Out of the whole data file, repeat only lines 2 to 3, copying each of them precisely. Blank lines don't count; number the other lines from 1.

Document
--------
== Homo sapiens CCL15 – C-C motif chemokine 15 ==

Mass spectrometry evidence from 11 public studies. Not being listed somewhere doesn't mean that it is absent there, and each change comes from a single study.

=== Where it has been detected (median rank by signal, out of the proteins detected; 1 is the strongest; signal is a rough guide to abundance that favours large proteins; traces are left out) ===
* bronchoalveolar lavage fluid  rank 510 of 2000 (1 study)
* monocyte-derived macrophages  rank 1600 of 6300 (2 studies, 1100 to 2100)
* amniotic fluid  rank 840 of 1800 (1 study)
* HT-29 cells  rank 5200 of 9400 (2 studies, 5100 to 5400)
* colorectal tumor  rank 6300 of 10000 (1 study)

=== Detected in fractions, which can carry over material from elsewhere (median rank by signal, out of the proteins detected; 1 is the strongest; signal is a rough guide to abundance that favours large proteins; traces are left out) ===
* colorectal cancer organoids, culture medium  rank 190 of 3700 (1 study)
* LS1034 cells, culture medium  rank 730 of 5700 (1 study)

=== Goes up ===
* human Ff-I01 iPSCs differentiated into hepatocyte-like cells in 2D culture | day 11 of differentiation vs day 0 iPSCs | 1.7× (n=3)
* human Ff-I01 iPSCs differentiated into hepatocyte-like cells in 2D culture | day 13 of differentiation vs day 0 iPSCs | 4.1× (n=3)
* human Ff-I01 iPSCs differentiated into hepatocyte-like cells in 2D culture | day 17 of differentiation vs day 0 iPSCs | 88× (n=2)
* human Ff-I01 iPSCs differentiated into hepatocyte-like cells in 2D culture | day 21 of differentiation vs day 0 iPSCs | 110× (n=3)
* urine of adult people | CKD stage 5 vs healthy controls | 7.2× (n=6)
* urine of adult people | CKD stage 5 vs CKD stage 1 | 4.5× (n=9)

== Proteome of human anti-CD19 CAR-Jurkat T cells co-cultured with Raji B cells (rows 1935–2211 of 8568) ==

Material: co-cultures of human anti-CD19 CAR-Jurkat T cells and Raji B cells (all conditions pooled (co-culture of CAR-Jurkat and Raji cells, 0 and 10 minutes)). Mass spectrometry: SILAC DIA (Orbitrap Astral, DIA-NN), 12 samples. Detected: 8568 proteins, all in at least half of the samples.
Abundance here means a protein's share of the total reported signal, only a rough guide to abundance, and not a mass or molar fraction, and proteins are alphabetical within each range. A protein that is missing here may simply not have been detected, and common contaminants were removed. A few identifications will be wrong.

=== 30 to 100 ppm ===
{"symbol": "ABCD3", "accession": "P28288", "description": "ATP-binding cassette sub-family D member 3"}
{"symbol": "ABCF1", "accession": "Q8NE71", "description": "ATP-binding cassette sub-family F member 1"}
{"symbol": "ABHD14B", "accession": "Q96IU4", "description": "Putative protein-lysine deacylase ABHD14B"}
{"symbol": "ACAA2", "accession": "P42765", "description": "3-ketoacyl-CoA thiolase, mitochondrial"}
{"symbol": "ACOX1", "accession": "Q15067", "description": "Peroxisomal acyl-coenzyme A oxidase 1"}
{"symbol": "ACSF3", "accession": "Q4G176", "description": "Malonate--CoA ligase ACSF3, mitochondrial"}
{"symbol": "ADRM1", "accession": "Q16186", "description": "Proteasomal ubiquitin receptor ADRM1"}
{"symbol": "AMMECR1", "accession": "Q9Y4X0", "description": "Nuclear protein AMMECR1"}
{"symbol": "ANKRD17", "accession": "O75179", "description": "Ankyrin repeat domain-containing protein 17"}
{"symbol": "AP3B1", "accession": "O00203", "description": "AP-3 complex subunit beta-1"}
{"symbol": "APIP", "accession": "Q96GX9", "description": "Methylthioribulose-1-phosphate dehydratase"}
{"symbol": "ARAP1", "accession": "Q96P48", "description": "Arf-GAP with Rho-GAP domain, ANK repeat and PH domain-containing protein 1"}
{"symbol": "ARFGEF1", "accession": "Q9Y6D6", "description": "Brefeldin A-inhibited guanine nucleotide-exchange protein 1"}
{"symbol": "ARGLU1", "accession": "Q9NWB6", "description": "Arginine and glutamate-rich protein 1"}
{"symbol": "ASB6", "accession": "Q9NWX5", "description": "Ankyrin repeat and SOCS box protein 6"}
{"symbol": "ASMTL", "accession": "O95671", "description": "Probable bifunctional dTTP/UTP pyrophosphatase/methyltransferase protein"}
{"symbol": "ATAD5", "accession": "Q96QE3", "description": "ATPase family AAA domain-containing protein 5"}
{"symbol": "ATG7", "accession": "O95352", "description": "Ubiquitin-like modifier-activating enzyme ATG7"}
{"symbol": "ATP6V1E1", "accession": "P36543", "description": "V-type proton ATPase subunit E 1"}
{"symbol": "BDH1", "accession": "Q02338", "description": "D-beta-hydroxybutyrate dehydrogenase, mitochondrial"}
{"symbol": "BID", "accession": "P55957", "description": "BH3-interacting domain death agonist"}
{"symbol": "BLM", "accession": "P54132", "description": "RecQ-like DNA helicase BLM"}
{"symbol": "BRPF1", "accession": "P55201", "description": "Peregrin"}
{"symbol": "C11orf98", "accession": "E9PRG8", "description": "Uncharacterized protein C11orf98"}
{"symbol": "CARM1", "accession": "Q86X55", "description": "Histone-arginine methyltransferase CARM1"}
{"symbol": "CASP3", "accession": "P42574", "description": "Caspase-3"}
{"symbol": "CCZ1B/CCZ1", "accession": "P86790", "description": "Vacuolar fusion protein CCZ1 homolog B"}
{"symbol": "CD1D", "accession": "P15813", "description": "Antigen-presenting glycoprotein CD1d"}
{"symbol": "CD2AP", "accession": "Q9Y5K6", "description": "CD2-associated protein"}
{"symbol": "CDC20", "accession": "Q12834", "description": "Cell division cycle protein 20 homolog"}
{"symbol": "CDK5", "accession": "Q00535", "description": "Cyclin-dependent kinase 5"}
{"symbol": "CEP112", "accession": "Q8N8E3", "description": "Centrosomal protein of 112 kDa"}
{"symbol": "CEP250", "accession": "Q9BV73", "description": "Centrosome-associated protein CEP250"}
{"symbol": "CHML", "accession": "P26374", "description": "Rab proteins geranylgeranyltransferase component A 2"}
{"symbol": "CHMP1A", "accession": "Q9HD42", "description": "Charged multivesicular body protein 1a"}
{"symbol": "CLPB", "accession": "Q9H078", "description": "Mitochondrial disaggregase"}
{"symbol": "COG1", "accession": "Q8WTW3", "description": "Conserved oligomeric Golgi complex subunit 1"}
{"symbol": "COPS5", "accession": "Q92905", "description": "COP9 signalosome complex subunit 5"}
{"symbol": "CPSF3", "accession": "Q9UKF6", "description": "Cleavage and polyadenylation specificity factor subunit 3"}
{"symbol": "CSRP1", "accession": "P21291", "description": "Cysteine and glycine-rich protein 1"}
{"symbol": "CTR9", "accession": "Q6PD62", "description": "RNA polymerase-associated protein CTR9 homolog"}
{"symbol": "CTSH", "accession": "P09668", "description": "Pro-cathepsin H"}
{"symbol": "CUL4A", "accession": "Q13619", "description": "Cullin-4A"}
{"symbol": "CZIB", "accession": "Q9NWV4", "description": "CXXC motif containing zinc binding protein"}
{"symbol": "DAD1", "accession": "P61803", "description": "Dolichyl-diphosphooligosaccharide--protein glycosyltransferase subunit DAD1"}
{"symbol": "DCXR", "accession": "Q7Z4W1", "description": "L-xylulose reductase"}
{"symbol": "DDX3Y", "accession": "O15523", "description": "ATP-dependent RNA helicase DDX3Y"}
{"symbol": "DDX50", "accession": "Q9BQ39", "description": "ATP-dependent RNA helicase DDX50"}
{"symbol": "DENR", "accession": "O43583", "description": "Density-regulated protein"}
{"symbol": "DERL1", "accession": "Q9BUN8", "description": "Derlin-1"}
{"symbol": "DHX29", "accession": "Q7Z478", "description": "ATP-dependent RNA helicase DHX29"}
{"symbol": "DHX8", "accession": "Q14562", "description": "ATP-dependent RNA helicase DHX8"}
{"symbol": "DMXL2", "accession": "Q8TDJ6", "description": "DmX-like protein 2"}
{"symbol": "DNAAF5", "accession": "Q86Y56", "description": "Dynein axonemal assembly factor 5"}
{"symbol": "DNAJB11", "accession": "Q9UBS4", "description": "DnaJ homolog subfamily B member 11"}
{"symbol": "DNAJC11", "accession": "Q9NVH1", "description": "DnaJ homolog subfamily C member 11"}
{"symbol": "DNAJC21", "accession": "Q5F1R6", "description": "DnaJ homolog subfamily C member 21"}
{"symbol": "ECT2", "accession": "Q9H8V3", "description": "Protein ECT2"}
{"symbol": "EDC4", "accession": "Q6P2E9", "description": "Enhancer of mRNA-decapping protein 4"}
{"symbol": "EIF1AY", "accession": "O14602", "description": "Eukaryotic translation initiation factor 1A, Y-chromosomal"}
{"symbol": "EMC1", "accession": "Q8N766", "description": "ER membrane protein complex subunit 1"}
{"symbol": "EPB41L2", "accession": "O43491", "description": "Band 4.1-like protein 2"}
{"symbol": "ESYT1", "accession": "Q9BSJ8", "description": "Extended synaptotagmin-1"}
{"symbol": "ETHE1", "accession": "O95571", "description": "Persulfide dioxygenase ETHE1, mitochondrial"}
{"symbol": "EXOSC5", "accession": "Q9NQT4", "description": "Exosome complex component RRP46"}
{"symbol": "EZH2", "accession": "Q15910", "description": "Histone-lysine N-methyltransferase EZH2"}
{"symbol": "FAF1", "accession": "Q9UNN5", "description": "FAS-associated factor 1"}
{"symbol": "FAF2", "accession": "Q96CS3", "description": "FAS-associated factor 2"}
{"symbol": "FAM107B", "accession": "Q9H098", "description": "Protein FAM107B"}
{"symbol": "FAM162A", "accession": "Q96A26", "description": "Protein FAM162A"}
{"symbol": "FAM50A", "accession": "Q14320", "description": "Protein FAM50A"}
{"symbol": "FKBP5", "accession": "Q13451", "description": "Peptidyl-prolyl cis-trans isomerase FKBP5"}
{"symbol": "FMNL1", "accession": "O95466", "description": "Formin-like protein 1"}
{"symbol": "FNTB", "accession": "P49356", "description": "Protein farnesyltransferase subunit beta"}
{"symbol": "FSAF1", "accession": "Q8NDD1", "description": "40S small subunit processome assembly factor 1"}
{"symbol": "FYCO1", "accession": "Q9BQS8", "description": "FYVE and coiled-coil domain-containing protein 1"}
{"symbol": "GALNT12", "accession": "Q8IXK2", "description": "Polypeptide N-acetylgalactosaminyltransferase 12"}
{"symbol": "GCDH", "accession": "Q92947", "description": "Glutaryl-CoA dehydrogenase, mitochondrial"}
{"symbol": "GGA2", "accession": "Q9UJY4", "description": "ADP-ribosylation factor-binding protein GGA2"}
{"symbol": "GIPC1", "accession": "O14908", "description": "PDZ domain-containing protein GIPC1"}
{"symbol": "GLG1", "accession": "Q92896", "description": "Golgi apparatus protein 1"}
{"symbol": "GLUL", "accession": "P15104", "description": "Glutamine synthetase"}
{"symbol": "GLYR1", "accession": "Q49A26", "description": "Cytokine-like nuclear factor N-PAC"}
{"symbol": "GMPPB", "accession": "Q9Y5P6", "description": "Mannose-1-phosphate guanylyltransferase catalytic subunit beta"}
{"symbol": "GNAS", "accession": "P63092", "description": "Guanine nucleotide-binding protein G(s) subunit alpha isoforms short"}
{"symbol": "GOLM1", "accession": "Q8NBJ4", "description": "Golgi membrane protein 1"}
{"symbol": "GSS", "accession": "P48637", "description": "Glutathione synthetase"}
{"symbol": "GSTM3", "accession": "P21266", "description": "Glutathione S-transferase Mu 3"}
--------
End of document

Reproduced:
Mass spectrometry evidence from 11 public studies. Not being listed somewhere doesn't mean that it is absent there, and each change comes from a single study.

=== Where it has been detected (median rank by signal, out of the proteins detected; 1 is the strongest; signal is a rough guide to abundance that favours large proteins; traces are left out) ===